Protestors demand IU drops COVID-19 vaccination requirement

Coronavirus

BLOOMINGTON, Ind. — A COVID-19 vaccine is required if you’re attending Indiana University in the fall.

It’s a controversial decision, and Thursday, several protestors against the mandate were making their voices heard on campus. Parents and community members gathered at the Sample Gates in hopes Indiana University would reverse their decision.

But IU says, they’re not changing course.

The group “IU Family for Choice, not Mandates” says that’s what they’re here to push for, a choice.

“We’re not against the vaccine, we’re for freedom of choice. Everybody should have a right to choose,” said concerned parent Gretchen Policka.

Indiana University has amended its COVID-19 vaccine requirement after facing backlash. Although students, faculty and staff do have to be vaccinated to be on campus, they don’t have to show proof.

That’s not enough for the group’s president, Ann Dorris. She believes this move by IU is illegal.

“Is that punishment for our kids that chose not to be vaccinated?” Dorris questioned.

“We appreciate people voicing their concerns, we expect people to voice their concerns, and we’ve of course heard from them, and it’s not an easy decision,” said IU spokesperson Chuck Carney. He says IU plans to stand firm on its decision.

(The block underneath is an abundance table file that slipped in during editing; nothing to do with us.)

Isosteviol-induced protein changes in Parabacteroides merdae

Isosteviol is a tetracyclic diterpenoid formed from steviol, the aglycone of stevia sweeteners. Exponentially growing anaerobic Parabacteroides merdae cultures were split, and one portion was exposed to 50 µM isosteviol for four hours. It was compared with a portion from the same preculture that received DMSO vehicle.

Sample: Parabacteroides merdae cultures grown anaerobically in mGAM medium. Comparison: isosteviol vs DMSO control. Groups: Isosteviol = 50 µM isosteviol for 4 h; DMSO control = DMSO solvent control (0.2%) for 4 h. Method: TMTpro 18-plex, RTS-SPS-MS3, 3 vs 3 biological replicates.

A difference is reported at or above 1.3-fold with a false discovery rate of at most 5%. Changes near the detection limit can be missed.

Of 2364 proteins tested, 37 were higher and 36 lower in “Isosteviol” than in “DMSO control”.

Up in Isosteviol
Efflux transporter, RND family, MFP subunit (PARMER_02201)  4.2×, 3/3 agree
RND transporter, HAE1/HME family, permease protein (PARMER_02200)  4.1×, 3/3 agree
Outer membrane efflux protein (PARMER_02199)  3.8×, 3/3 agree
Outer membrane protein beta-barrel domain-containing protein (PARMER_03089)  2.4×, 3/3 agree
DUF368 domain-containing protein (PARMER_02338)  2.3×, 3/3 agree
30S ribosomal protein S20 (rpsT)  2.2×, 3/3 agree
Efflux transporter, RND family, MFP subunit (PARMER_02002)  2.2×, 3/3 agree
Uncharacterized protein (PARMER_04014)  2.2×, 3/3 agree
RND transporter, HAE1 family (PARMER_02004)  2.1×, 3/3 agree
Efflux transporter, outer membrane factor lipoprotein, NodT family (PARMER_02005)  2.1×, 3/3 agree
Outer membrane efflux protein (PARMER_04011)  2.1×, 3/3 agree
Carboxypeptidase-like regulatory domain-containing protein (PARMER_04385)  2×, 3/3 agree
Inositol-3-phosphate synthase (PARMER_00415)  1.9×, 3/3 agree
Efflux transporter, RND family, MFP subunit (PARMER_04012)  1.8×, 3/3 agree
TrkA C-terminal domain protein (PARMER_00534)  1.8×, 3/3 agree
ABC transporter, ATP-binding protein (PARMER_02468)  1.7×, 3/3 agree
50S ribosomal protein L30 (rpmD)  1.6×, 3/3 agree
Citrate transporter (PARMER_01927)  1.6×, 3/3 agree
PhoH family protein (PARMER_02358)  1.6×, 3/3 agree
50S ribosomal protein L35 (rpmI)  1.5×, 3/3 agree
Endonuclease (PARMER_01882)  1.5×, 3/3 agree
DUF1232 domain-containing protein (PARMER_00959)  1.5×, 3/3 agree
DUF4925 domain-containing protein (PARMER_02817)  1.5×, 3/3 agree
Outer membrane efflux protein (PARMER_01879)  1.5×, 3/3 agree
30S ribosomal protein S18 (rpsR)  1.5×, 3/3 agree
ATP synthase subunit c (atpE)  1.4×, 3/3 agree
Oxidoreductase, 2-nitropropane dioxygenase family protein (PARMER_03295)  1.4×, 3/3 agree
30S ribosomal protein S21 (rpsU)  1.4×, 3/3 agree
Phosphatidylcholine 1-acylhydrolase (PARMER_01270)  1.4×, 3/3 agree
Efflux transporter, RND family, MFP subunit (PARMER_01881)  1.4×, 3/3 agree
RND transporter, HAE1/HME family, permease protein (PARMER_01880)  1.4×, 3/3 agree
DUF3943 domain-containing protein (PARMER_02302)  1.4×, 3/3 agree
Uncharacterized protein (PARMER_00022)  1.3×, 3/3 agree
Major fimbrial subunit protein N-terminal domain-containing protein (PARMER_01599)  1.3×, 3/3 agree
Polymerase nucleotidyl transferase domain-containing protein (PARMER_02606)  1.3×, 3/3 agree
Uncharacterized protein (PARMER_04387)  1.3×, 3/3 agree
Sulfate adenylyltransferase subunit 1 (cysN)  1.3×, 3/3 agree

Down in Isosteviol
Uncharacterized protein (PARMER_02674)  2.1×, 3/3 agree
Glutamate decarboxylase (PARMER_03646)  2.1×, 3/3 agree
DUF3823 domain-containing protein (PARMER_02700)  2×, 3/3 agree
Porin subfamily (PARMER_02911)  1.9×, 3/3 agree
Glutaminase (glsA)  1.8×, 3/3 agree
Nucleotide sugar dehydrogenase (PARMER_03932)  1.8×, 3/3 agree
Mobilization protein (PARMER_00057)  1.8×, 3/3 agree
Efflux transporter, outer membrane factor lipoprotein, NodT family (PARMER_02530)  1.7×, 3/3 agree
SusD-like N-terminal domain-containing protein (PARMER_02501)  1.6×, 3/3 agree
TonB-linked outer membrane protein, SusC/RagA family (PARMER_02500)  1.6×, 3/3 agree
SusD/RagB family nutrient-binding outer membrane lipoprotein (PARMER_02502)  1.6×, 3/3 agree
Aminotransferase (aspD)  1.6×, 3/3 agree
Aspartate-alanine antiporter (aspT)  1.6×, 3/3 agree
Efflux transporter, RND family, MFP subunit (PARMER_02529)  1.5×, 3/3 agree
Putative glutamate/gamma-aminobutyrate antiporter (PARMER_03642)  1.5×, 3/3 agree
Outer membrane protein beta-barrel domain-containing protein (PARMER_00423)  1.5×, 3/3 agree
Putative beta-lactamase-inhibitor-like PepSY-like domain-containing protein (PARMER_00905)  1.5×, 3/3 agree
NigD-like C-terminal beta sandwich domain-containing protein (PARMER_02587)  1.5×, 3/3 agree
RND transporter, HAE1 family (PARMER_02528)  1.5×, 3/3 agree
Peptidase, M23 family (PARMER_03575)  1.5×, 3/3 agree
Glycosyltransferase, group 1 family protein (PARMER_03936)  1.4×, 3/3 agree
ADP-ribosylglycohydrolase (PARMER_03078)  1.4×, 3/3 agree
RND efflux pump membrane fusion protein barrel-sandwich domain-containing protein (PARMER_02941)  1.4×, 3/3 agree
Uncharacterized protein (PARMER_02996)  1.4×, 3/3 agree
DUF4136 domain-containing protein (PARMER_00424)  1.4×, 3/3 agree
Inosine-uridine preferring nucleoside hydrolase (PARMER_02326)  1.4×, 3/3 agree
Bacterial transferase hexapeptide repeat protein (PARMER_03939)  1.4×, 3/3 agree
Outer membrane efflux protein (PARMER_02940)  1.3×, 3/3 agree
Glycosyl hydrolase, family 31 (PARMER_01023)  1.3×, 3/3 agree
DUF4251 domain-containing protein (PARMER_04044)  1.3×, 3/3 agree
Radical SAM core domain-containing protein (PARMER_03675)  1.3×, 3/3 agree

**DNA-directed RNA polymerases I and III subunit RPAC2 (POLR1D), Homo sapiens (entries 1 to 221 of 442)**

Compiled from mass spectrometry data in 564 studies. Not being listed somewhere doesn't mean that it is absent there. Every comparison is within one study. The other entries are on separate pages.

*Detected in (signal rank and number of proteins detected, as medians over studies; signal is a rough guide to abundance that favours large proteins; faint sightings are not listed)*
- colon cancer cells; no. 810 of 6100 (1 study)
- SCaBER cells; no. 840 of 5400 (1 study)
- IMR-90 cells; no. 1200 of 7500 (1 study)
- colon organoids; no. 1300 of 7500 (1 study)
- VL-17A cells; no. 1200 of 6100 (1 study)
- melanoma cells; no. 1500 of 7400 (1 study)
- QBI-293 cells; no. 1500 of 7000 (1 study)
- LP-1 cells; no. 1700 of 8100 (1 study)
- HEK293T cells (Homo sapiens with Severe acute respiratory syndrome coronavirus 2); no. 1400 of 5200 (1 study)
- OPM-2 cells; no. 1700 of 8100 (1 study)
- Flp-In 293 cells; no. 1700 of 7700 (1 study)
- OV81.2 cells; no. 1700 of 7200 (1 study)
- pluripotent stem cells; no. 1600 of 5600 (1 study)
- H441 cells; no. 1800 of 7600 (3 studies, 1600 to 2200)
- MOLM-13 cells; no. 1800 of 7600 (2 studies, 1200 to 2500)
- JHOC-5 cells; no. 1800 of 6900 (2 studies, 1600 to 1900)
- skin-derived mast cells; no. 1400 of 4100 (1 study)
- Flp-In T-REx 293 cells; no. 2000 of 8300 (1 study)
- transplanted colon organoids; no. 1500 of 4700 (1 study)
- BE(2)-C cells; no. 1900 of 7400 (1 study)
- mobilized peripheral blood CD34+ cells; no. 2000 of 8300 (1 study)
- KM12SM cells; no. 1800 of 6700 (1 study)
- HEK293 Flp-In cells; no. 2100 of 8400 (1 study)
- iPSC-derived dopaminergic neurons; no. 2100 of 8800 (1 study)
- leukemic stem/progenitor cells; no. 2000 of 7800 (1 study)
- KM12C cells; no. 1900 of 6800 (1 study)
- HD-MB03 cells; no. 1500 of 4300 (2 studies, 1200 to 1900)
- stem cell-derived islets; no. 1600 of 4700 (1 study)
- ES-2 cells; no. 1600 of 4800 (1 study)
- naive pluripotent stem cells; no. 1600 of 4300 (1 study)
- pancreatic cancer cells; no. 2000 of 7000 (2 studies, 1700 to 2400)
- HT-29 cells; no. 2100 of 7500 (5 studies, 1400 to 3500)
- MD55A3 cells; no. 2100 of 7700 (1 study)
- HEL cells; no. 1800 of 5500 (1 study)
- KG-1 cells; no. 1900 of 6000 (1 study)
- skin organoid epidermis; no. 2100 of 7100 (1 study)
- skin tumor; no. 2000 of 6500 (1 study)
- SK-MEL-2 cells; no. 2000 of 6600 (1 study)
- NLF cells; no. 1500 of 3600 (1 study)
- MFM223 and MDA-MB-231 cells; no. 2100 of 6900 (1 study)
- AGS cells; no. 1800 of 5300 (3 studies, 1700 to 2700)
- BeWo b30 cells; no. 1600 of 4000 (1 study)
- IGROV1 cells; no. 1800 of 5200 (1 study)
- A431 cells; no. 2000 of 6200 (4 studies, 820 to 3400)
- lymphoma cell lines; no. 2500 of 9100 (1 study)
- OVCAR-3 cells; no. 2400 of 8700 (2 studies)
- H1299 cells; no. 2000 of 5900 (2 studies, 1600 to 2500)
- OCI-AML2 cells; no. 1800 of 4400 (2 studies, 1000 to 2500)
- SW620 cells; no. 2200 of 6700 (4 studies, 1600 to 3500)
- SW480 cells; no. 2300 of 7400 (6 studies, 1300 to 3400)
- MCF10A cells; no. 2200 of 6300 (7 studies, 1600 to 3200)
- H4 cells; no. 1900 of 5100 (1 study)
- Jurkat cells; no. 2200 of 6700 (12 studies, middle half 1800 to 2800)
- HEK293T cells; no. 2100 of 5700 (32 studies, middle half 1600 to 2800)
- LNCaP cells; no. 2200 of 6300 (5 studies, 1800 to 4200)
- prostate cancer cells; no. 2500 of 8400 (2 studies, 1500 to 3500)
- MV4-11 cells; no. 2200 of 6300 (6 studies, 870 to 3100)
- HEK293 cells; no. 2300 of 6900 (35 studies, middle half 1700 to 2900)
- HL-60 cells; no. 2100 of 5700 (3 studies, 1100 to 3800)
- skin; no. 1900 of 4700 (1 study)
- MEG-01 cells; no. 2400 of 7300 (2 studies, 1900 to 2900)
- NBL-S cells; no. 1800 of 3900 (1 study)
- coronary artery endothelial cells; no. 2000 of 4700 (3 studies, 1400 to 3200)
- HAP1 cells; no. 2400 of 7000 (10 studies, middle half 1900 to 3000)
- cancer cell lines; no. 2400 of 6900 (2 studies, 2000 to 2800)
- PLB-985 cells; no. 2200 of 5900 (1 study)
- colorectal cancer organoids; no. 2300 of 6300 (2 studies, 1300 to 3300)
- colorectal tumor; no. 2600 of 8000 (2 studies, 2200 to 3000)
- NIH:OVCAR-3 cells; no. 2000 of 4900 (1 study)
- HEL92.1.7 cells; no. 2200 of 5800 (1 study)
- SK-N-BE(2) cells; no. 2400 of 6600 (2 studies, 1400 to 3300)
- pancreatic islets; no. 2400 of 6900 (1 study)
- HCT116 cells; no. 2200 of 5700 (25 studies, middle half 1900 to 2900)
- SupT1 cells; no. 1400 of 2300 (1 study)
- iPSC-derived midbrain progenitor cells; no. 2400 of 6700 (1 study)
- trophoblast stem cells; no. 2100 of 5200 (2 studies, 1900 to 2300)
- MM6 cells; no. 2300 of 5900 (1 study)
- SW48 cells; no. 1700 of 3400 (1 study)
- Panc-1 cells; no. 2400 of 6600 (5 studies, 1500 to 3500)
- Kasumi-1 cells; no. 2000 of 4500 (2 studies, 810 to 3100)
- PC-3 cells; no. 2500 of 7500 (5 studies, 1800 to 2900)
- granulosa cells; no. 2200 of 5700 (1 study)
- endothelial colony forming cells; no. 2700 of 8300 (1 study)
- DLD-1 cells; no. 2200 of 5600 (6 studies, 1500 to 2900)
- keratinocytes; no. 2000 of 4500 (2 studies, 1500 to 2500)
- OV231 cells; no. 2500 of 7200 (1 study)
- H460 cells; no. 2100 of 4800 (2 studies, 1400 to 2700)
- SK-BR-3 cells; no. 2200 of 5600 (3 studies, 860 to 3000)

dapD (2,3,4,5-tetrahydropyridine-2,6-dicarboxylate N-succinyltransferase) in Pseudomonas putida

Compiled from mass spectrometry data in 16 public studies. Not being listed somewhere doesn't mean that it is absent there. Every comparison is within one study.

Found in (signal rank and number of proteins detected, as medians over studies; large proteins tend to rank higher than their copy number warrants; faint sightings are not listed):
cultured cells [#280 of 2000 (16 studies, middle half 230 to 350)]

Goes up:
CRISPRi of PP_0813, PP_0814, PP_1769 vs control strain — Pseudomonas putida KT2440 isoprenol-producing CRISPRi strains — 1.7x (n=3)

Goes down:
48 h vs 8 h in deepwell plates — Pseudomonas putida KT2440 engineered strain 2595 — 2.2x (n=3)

The university wants to bring back the things that make IU special for Hoosiers.

“It’s the way we can get back to a normal campus environment where we can have full classes,” Carney explained. “We can have in-person dining with people not sitting six feet apart, a full stadium.” 

And this isn’t the only vaccine IU requires. For years, students have had to get six others before coming to campus, and it’s Indiana law to show proof of those. Carney explained although the COVID-19 vaccine is new, it’s not uncommon to require a vaccine to attend.

Protestors don’t agree with that logic.

“They aren’t the same,” said Policka. “Those vaccines have been tested and in clinic trials and have been around for years.”

Still for now, unless you have a religious or medical exemption, a vaccine will be required if you want to attend or work at IU.

“It’s something that will keep us all safe,” said Carney.

To stay up-to-date with IU’s vaccine and COVID-19 policies, click here.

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